this. gallup, fox news, rasmussen, after the economy, the number two concern to the people is the debt. i think there is a growing sense that government spending and government debt at these levels, it does act as a huge drag on the economy. connell: what we have been saying here, unless the interest rates start to go up, you can pull people and they can say whatever they want. their behavior will not change unless you see a spike in interest rates. >> it will be hard to get a spike in interest rates with the fed flooding the system with liquidity. the whole world is on painkillers right now. we have become addicted to liquidity, easy solutions and until the fed start to bring it in and interest rates go up, i do not see a change. dagen: do the people who are still buying taxable debt, you start to see money flowing back into u.s. stock. you see billions every week into world stock. >> i think we are somewhere close to the end of a bond bubble. for the third time in 60 years, we are looking at ten year treasury rates below inflation. that is, obviously, not a way to build over time. we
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country at the forefront of the global economy. israelis understand the value of education and have produced 10 nobel laureates. [applause] understand the power of invention and universities educate engineers. that spirit has led to economic growth and progress. ,olar power, electric cars synthetic limbs, stem cell research that treat disease. computer technologies that change the way people around the world live. if people want to see the world of the future economy, they , home ofok at tel aviv research centers and startups. [applause] are active on social media. every day seems to be a different facebook campaign on where i should give a speech. [laughter] [applause] that innovation is as important to the relationship between the united states and israel for security. our first free trade agreement in the world was reached with israel, nearly three decades ago. twoy the trade between our countries is at $40 billion every year. [applause] more importantly, that partnership has created new products and medical treatments and pushing new frontiers of science and exploration. that is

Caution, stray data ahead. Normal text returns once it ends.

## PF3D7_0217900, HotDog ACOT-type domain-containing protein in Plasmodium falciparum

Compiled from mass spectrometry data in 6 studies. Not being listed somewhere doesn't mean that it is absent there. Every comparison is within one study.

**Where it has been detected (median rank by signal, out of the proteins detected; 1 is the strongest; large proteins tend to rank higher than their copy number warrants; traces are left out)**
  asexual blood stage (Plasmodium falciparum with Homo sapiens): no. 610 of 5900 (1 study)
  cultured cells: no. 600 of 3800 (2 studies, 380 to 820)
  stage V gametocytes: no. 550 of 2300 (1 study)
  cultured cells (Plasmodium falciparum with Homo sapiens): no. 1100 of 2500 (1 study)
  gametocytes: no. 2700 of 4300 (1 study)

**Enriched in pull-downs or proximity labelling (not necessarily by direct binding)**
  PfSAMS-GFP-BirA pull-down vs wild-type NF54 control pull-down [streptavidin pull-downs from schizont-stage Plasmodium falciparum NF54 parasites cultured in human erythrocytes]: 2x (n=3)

the depth and length of this weak economy. in some ways the strongest argument for obama to replace him is a partisan argument. there have been republicans in this job now for more than 20 years. and i think democrats may not want the fed chairman job to be something that is seen as a republican job. now, bernanke is, of course, being criticized much more by republicans than democrats will at this point but he still is originally a republican, there are some, geithner, and summers, and including in blinder who would be serious candidates if persh key were to leave. >> rose: your thought, sir? the scuttlebutt from everybody is that he'll probably have snuff after eight years. i do believe that if he wants a third term and he asked the president for it, he'd probably get it for the reasons david said. he's done a very good-- never mind personal, never mind republican. he's just done a very good job. as david said, he's got republicans a lot angrier than teams, even though he came into this job as a bush appointee from the republican side. so i think if bernanke is an eight-year chairman,
food assistance to kids in this country and funding for r&d will drive our economy, but we can't appropriate a sum of money to fix the real cost of iraq. can't pay back the lives of 4,486 american men and women who have died there or the roughly 2,000 broken soldiers who came home and took their own lives. the wounded, physically and mentally, the soldiers who didn't know how not to be a soldier, the families living with a hole in their hearts and the families living with someone they no longer recognize. 10 years leaving their families, living in hell, coming home to unemployment and the homelessness, to a country that's forgotten that it's at war at all, to a country that seems to think a yellow ribbon magnet on their bumper is the only kind of support that oir troops need and the cost in iraq, untold deaths. let me rephrase that. unknown deaths. we can only guess at the destruction that we have left in our wake. 115,000 iraqis, 600,000, you can find the number, what was the long-term impact of that on the environment, the water and health? what happens when someone lives in